Protesters picket over sign-gate


Man on lam found A 40-year-old man of Kanawake, Que- bec, was arrested onMarch 11 under the strength of outstanding warrants after missing a January court date in connec- tion with a violent incident 16 months ago. It is alleged that on Nov. 18, 2011, the man engaged in an altercation with his 39-year-old ex-girlfriend when he assault- ed her, threatened her and choked her. It is also alleged that in January 2012, he continuously harassed his 39-year-old ex-girlfriend and uttered threats and that he failed to attend court on Jan. 11 this year. He was located in Montreal, Que. and turned over to members of the Cornwall Community Police Service Community Patrol Division. He was held in custody until court the following day. His name was not released as it would identify the victim in this incident. Probation warrant Davis Craig, 22 of Cornwall was arrested on March 12 under the strength of an outstanding probation office warrant. It is alleged that he failed to comply with his probation conditions being to re- port to the probation officer, pay restitu- tion, complete community service hours and notify any change of address. He was located and released to appear in court on April 11. Silver and meds The Cornwall Community Police Service is investigating a break and enter that occurred on March 11 at a Lawrence Av- enue residence. The suspects gained entry and re- moved prescription medications and a sterling silver teapot. Anyone with information regarding this break and enter is urged to contact the Cornwall police at 613-932-2110 or Crime Stoppers at 613-937-8477.


A handful of city residents upset with their treatment during a city council meeting Feb. 25 were back protesting in front of city hall Monday morning. About 12 people, upset that protest signs were damaged and seized by city hall for five days late last month, brought their signs back to city hall to protest their treat- ment by city hall and Cornwall police. “Had it been a wallet, had it been a jacket, would it have taken that long?” questioned protester Chris Cameron. The signs were taken by Councillor Syd Gardiner Feb. 25, who protesters say tried to tear them and when he couldn’t, bent them into two. The signs were finally found and handed over to police five days later after The Journal queried Norm Levac , the city’s chief administrative officer, of their where- abouts. Gardiner has denied he damaged the signs. He told The Journal he bent the signs so they could fit in the lunch room at city hall. He said he did not know what hap- pened to them afterwards. Cornwall police, after a week-long investi- gation, exonerated Gardiner after conclud- ing the obviously bent signs were not dam- aged.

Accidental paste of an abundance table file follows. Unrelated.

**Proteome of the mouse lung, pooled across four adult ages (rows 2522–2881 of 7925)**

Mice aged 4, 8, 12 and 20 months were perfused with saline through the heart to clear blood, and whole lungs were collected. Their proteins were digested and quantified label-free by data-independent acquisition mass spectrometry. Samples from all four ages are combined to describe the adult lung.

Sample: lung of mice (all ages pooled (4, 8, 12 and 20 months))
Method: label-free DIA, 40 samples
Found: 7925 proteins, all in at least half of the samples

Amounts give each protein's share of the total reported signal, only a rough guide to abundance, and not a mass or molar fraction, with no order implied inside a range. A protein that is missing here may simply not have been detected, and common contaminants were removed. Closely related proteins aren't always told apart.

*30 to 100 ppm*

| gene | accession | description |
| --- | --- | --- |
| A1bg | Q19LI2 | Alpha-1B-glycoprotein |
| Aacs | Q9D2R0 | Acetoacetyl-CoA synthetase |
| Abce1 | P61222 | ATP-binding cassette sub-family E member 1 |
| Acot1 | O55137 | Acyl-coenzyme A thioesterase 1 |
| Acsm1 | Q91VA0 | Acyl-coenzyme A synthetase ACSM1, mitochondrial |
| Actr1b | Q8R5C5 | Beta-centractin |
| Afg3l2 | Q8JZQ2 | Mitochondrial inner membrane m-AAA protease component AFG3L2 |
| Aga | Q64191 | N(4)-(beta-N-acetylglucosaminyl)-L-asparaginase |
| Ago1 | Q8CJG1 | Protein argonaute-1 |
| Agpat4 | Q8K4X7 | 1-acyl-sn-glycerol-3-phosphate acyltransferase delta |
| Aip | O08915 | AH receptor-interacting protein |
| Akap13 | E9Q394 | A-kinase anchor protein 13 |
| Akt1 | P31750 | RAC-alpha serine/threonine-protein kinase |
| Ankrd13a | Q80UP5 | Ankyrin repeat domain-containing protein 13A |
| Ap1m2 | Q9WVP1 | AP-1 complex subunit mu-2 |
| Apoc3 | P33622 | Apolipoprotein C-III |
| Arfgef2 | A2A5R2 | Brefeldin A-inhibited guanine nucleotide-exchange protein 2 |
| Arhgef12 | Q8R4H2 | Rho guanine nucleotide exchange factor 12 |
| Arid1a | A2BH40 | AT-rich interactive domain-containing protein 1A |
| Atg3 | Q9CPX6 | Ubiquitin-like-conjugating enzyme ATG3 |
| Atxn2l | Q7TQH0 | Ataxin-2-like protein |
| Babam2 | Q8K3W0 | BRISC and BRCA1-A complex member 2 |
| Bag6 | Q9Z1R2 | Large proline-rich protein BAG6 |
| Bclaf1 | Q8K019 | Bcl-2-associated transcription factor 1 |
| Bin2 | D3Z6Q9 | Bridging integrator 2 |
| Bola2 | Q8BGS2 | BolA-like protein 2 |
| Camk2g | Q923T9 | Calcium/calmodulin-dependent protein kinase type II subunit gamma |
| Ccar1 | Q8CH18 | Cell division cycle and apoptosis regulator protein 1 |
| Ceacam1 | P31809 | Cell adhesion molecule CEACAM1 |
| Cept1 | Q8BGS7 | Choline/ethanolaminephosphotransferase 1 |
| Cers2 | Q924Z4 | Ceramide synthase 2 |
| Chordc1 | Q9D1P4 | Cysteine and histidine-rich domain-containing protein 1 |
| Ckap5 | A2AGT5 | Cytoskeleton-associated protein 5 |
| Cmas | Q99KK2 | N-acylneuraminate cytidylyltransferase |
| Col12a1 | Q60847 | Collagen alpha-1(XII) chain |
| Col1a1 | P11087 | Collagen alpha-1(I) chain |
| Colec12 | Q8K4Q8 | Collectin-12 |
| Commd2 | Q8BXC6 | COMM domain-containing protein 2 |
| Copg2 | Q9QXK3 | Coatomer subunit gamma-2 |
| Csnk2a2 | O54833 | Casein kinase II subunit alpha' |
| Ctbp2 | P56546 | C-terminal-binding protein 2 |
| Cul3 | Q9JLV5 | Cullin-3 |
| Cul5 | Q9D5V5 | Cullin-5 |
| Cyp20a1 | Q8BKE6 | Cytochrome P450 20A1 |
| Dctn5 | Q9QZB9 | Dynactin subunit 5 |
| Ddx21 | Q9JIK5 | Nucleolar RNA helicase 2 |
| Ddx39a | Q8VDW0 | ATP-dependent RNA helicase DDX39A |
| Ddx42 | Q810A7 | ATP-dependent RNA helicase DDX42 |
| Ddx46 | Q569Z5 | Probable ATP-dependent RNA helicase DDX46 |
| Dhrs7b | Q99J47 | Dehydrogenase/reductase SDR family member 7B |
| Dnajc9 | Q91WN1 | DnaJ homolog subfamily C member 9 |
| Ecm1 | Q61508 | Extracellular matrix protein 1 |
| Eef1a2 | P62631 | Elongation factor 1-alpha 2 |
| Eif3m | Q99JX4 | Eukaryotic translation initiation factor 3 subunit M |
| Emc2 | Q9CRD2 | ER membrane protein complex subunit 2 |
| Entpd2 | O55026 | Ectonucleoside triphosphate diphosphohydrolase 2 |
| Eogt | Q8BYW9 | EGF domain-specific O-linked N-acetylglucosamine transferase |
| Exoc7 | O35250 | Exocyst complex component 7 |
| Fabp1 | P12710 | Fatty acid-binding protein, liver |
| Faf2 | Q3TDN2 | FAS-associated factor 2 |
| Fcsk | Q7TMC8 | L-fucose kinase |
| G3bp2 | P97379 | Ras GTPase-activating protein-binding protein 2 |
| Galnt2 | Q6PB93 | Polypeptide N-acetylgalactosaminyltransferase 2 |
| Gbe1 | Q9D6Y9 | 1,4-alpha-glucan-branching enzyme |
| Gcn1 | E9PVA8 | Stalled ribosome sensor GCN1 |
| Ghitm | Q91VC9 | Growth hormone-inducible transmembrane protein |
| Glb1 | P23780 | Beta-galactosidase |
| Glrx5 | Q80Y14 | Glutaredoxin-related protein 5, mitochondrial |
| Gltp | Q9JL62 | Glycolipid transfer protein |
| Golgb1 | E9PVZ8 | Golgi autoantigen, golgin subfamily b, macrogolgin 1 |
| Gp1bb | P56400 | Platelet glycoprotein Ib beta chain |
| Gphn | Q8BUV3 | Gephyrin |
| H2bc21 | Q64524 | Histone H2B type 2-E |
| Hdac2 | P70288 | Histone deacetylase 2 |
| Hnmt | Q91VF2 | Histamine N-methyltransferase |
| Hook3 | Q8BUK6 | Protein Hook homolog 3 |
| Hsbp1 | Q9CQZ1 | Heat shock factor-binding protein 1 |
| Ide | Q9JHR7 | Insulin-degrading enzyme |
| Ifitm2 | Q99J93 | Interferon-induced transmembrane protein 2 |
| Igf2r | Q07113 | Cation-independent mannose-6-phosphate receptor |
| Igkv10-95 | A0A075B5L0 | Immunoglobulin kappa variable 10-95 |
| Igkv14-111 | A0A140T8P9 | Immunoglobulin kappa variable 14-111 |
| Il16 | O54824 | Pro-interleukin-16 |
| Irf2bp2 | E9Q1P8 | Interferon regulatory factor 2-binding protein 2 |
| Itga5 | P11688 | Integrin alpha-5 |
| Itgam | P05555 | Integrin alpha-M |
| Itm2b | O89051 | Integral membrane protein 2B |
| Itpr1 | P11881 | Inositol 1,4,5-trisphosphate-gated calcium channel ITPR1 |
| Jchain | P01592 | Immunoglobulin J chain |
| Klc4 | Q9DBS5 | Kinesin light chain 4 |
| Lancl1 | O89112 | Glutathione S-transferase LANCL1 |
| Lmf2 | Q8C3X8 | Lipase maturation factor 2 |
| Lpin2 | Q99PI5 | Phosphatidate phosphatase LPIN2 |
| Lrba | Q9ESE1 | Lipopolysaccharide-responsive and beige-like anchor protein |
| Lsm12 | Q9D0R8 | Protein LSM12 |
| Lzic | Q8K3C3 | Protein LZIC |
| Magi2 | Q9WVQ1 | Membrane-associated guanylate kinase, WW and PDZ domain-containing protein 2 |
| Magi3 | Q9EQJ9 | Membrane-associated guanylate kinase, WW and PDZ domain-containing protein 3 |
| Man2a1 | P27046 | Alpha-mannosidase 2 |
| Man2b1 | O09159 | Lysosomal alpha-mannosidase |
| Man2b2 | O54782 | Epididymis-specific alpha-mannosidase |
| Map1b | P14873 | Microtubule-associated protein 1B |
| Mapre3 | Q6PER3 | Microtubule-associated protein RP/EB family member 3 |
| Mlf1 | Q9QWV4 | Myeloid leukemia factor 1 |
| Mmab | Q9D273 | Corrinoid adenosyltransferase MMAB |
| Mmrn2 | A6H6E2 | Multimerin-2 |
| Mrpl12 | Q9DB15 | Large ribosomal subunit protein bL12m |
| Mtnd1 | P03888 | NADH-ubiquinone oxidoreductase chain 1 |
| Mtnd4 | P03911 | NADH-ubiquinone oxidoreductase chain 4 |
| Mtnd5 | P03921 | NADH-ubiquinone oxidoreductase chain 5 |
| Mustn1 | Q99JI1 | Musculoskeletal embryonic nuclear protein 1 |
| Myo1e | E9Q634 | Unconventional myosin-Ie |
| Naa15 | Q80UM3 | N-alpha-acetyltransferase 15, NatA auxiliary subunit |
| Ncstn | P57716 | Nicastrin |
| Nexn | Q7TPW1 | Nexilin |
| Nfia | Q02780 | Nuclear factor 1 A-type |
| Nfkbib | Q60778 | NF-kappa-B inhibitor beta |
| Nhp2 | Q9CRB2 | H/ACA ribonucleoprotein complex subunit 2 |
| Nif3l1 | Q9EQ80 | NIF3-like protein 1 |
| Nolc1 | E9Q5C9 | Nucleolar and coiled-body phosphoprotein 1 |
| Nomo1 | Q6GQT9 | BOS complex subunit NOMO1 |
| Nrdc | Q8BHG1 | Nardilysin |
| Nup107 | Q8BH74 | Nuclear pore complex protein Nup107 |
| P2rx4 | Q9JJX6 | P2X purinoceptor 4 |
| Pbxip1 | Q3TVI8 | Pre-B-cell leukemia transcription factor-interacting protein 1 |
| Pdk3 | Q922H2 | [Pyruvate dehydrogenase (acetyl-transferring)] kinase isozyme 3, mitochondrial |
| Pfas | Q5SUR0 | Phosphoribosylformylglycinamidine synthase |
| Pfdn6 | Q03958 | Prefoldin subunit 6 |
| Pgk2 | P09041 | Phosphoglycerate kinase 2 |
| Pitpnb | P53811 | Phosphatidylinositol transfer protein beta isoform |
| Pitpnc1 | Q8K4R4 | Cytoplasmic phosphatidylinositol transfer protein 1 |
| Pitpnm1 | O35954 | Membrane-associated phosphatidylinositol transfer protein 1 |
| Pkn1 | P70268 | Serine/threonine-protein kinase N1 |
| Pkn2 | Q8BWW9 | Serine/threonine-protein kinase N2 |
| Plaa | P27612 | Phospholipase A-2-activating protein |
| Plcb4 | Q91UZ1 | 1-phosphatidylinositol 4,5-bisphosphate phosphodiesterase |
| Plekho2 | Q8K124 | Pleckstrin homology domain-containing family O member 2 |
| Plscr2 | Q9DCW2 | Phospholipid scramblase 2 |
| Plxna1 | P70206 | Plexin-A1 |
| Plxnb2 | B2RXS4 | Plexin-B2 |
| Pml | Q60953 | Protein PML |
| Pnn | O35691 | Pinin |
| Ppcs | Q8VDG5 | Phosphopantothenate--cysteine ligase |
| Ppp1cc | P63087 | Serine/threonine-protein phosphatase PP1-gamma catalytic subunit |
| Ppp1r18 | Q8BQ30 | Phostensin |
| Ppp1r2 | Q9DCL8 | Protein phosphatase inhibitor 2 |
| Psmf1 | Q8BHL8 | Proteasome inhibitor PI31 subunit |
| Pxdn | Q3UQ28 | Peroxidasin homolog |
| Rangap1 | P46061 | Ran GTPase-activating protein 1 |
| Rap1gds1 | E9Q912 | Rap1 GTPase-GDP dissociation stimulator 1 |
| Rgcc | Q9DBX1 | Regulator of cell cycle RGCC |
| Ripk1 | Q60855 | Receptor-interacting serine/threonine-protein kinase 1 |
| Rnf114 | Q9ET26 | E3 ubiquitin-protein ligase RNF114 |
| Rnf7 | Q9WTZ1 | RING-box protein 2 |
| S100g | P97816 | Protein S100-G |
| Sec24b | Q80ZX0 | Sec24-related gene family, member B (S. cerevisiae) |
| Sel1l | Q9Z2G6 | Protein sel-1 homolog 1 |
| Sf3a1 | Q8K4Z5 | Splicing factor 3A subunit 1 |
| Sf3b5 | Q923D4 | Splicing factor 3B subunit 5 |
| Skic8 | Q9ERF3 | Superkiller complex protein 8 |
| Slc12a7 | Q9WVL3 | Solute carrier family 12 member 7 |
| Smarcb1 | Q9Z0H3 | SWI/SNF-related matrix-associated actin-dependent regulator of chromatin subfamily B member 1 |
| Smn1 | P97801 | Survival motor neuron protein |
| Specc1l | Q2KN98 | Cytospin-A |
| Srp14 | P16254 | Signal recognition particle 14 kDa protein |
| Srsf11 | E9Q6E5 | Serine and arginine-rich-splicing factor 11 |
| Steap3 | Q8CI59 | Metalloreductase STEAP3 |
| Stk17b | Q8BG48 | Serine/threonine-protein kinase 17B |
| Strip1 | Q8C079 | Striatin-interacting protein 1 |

Photo courtesy of CFN

Protesters carry picket signs in front of city hall Monday morning protesting the damaging of protesters’ signs and their disappearance for five days after a Cornwall city council meeting Feb. 25.

But Cameron insists the signs were bent and the protesters did not get the justice they deserve under the law. “They’re bent. The law was bent,” he said. “We should have had our signs that night.” The police only got involved in the sign fiasco after Cameron’s wife, Debbie, called city police headquarters from city hall to complain about incident after seven police officers on hand to remove Cornwall Free News reporter Jamie Gilcig from the council chambers refused to act. Gilcig was removed by Mayor Bob Kilger for wearing a T-shirt – a picture of Kilger a public statement released at noon Mon- day. “During my tenure on city council, I can show that I was lied to, that I had been mis- lead on various issues, and that information that was pertinent to the decision-making process was wilfully withheld,” says former councillor in a scathing indictment of city hall. O’Shaughnessy resigned out of frustra- tion with the lack of information made available to him during numerous closed sessions of council, many of which were

on a milk carton – which he deemed was offensive. The Ontario Municipal Act gives the mayor the authority to evict anyone from the council chambers from improper conduct, but no mention is made about of- fensive attire and what the threshold is of offensiveness. Cornwall Mayor Bob Kilger took no issue with the protest in front of city hall.“It’s free- dom of expression,” he told The Journal in a brief interview. “People have gathered to- gether to convey a concern.” He added that “everything was peaceful” and that “everything went well”. held to discuss a whistle-blower retaliation case against the city in 2011. He had promised when he resigned he would eventually release a more detailed explanation of why he resigned from coun- cil when work initiated during an in camera session was complete. The work he refers to is believed to be an investigation by lawyer Judith Allen into potential misconduct at city hall, particular- ly revolving around the Diane Shay whistle- blower case. Please see “O’SHAUGHNESSY”: Page 5

Former councillor says he was “lied to” and “misled” by city GREG KIELEC GREG.KIELEC@EAP.ON.CA

A Cornwall city councillor who resigned in April 2012 says that he was “lied to” and “misled” during his tenure on the munici- pally elected council. “The simple answer to the question of why I resigned is that I felt that I could no longer be accountable for the decisions that were being made during closed door meetings. Without accountability there cannot be transparency,” says Leslie O’Shaughnessy in

Strength found within your mind and not your fists! Retrouvez vos forces dans votre esprit et non dans vos coups de poings! Mik ’s Ka ate Club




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